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Red River, Sheyenne getting used to down-to-the-wire tennis matchups as state begins

Red River's Shaelyn hits a backhand shot against Bismarck Century's Alyssa Wolf in the singles championship of the ND Girls State Tennis Tournament Saturday at Choice Fitness Courts in Grand Forks. photo by Eric Hylden/Grand Forks Herald

For more than a decade, the North Dakota state girls tennis tournament was a formality.

It was only a matter of time before Grand Forks Red River was crowned champion, adding another year to its run of titles.

That won't be the case today in Choice Health and Fitness.

Red River and West Fargo Sheyenne, who have gone back-and-forth for the past two seasons, have provided the ultimate drama this spring and have potential to play a down-to-the-wire final.

They both still have work to do to get there—the quarterfinals are at 10 a.m., the semifinals at 1 p.m. and the finals at 6 p.m.—but they will be the heavy favorites.

The Roughriders, the East Region champions, are 12-1 overall. Red River's only loss was 5-4 to Sheyenne in the regular season. Sheyenne won four three-set matches in that dual.

Sheyenne, meanwhile, enters with an 18-1 overall mark. Its only loss was 4-1 to Red River in the East Region final. All four of Red River's wins in that dual came in three sets.

The lone match that didn't go three sets in the East Region team final was at No. 1 singles—a showdown between the state's top two players, Red River freshman Shaelyn Johnson and Sheyenne freshman Monti Knewtson.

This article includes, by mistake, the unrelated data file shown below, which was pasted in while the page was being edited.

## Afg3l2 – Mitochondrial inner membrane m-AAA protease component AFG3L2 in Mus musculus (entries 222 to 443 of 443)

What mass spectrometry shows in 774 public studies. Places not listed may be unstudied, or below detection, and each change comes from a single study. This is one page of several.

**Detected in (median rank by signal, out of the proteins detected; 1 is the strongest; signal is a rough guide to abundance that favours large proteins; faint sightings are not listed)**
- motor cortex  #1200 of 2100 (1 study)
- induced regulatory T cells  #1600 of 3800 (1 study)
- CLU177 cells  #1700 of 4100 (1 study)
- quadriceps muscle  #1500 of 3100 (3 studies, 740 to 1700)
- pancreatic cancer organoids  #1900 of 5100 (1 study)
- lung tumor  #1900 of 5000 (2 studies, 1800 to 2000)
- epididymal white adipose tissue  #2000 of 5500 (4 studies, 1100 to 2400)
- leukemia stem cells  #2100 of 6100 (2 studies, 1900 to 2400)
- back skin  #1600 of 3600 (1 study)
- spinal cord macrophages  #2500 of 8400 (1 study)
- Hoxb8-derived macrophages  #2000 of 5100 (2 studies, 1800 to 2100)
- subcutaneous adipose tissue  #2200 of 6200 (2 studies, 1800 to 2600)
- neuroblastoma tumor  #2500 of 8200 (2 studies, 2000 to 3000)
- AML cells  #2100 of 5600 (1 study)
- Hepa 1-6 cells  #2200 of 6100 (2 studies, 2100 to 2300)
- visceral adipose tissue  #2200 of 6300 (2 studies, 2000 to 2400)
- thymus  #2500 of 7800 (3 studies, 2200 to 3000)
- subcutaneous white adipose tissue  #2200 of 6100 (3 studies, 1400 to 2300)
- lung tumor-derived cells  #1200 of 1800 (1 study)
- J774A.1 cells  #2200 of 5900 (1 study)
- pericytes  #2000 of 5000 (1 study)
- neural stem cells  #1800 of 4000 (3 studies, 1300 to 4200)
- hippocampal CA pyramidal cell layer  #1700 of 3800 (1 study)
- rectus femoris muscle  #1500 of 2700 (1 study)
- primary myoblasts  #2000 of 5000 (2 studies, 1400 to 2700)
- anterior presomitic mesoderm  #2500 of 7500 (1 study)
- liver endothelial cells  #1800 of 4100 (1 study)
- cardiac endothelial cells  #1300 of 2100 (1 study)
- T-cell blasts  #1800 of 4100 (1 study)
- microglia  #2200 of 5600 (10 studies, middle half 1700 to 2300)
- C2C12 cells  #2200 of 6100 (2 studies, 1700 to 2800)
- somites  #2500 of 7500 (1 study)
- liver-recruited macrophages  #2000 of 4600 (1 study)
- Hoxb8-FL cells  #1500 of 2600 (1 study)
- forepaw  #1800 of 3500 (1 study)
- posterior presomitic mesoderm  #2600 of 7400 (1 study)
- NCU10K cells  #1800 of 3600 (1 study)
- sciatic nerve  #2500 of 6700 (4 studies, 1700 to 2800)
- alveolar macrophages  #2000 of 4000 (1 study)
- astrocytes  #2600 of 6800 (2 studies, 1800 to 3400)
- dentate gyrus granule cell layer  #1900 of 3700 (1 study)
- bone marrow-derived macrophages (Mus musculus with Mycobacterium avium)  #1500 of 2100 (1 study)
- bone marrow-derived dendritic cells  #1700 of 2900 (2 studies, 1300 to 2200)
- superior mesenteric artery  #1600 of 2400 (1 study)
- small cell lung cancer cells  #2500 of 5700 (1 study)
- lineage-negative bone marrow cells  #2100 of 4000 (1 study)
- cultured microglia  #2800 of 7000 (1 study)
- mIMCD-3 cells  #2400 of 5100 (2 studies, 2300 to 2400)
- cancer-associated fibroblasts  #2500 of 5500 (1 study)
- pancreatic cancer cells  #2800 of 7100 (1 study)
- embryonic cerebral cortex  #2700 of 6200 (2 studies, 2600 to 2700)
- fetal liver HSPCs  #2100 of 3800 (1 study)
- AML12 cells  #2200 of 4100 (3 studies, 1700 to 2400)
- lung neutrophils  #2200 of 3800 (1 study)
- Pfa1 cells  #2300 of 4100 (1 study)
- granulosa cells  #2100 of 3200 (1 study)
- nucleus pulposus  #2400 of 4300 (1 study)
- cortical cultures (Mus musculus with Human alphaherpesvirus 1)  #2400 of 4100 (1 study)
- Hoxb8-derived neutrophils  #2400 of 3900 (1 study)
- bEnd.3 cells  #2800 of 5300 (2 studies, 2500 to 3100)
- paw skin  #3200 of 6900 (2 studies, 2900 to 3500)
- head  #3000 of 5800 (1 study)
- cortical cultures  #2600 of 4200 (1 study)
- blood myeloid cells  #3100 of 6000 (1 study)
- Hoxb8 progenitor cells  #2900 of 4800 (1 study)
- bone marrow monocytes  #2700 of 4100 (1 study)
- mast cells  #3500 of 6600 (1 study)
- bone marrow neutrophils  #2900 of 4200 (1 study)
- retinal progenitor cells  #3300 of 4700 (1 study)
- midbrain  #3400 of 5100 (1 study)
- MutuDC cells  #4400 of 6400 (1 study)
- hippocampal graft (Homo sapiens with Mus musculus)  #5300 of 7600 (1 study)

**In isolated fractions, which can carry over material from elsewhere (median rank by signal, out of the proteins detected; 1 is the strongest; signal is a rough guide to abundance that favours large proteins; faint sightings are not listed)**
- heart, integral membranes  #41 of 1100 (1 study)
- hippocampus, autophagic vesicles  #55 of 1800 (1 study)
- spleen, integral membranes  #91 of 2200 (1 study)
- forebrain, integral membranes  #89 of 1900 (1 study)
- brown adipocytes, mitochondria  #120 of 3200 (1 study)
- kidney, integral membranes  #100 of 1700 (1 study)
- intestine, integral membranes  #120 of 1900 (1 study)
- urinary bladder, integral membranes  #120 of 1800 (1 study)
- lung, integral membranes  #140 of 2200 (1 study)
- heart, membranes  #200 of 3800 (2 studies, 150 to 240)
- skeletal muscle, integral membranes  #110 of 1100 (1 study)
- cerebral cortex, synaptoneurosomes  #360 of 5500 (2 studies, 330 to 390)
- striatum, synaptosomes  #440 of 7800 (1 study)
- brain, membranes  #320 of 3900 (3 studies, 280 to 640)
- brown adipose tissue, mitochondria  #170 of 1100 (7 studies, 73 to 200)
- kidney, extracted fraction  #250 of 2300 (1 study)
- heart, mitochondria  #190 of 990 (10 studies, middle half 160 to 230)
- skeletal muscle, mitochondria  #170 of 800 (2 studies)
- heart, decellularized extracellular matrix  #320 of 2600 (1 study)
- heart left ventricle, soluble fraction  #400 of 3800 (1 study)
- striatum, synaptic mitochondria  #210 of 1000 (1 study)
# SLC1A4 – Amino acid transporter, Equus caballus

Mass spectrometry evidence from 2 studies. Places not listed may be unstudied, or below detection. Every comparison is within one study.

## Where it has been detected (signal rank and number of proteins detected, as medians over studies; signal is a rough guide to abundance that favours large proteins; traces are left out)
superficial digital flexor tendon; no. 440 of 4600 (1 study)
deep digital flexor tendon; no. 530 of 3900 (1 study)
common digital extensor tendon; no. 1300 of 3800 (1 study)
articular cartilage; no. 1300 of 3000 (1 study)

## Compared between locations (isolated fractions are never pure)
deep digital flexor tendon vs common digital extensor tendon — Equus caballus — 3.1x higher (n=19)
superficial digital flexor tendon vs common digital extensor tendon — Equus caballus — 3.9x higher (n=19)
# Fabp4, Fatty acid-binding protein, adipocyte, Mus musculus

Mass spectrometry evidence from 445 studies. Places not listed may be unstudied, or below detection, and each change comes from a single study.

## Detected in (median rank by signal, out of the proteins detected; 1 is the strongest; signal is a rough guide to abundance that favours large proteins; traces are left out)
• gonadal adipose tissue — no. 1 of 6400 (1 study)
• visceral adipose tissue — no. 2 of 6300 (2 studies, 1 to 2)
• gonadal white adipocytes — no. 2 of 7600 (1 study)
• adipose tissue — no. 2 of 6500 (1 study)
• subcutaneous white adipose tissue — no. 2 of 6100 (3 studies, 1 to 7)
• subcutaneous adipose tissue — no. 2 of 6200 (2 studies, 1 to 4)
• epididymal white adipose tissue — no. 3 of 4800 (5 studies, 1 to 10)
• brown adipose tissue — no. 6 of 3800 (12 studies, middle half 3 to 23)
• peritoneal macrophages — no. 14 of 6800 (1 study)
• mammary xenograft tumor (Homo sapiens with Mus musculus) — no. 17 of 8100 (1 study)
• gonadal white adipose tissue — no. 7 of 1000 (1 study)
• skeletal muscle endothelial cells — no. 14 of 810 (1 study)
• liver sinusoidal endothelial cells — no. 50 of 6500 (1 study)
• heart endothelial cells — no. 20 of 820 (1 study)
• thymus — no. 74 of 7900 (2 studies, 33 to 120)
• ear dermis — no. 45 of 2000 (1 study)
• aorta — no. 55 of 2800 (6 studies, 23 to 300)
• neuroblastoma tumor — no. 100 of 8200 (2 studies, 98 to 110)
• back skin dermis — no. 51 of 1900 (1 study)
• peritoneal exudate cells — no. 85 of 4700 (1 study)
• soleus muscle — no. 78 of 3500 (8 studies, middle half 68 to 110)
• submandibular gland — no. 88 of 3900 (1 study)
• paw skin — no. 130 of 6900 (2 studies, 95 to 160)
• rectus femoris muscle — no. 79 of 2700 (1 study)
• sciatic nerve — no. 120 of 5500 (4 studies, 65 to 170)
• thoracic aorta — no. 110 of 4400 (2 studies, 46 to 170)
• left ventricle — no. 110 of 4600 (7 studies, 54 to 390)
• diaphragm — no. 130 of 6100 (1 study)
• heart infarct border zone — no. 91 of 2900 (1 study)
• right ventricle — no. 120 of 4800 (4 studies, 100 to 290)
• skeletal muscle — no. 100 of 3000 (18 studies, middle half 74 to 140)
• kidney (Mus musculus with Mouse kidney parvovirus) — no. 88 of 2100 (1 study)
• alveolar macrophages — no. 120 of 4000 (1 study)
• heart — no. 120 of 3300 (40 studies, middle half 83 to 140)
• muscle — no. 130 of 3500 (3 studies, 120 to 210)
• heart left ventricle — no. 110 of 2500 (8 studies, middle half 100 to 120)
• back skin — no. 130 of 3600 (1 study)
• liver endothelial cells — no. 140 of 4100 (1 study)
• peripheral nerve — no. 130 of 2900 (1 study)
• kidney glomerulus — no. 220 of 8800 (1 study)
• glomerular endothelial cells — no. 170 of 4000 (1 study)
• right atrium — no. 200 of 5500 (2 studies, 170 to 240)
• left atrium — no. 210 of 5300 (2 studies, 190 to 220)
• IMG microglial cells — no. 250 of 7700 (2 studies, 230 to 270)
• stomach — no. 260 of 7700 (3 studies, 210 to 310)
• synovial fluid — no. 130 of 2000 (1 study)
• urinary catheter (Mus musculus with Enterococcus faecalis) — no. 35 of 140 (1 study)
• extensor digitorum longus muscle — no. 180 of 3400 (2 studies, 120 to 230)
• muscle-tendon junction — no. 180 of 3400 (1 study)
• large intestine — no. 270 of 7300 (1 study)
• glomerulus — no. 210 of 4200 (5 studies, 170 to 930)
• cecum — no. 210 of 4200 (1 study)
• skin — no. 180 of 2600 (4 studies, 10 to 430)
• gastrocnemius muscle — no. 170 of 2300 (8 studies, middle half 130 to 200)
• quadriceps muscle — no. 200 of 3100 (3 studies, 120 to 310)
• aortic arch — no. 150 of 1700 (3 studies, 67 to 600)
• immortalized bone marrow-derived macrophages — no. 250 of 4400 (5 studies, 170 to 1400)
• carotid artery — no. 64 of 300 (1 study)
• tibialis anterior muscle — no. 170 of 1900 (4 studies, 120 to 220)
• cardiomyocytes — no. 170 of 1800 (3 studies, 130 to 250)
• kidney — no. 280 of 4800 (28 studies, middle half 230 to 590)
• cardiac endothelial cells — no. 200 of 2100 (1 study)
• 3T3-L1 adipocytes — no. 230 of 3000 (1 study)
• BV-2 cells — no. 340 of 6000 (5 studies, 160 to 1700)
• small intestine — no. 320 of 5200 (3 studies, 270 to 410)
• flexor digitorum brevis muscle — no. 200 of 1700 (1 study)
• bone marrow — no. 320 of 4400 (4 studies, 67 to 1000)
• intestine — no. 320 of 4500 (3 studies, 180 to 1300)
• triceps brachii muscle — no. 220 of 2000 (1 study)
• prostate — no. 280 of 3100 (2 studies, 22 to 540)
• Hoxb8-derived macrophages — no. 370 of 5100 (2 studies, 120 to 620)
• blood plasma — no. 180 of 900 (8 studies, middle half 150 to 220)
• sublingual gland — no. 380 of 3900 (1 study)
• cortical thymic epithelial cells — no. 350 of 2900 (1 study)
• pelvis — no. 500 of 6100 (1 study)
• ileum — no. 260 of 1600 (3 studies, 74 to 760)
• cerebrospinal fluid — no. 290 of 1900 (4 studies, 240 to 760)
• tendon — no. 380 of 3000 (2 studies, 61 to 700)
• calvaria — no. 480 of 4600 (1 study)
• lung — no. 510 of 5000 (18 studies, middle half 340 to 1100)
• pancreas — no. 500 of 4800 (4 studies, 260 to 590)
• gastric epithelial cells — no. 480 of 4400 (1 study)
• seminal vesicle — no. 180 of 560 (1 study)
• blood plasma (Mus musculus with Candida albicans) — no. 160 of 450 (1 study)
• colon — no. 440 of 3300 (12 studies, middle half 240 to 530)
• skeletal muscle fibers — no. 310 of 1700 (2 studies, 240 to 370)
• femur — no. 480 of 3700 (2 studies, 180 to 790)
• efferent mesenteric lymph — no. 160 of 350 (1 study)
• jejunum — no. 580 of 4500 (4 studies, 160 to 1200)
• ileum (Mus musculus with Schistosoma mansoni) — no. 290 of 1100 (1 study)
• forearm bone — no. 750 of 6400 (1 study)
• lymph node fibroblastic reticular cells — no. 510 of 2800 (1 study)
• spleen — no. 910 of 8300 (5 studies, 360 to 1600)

And that match also is a tossup—they've exchanged straight-set wins this season.

"They're learning how to deal with that stress of being in a tight match," said Red River coach Greg LaDouceur, whose team routinely blew out opponents en route to state titles from 2002-15. "I don't think any of them go in there thinking they are going to win 0 and 0. They know the competition has raised the bar. They know whoever they play, they're out there for the same reason and that's to win the match.

"There really isn't any separation like there used to be and that's a good thing. At any time, anybody can get beat. The girls know that. I let them know that. We're just like everyone else. We need to perform and be ready to perform."

Sheyenne ended Red River's 14-year run as state champion last spring thanks to Knewtson's 7-6 (4), 7-6 (7) win over Johnson at No. 1 singles.

Johnson came back two days later to win the individual state singles title, though.

They are the top two contenders in the individual tournament, which begins Friday and ends Saturday.

"They are both very good players," LaDouceur said. "They are very different. Monti is kind of bouncing around the court and is agile and hits the ball with a lot of pace. She's pretty accurate with her shots. Shaelyn anticipates well. She plays pretty good defense and can also hit the ball with pretty good pace. They are different style of players, but both very solid players."

Although Red River and Sheyenne appear to be on a crash course headed for the final, LaDouceur pointed to several teams at state that could throw things off course.

Minot is the top seed from the West.

"I'm not looking ahead to playing Sheyenne, because I'm playing a Bismarck team in the first round," LaDouceur said. "They are there for a reason. The focus really isn't on Sheyenne. It's going to be some good tennis. There are some very good teams going into the state tournament."

Brad Elliott Schlossman

Schlossman is in his 12th year covering college hockey for the Herald. In 2016, he was named the top beat writer in the country by the Associated Press Sports Editors. He has voted in the national college hockey poll since 2007 and has served as a member of the Hobey Baker and Patty Kazmaier Award committees.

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